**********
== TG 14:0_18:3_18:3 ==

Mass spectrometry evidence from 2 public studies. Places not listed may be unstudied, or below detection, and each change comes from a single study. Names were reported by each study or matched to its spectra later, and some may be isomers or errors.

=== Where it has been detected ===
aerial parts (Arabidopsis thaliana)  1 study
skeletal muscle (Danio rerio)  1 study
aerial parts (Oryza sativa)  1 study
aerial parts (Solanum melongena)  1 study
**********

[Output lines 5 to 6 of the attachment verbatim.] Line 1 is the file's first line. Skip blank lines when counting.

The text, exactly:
skeletal muscle (Danio rerio)  1 study
aerial parts (Oryza sativa)  1 study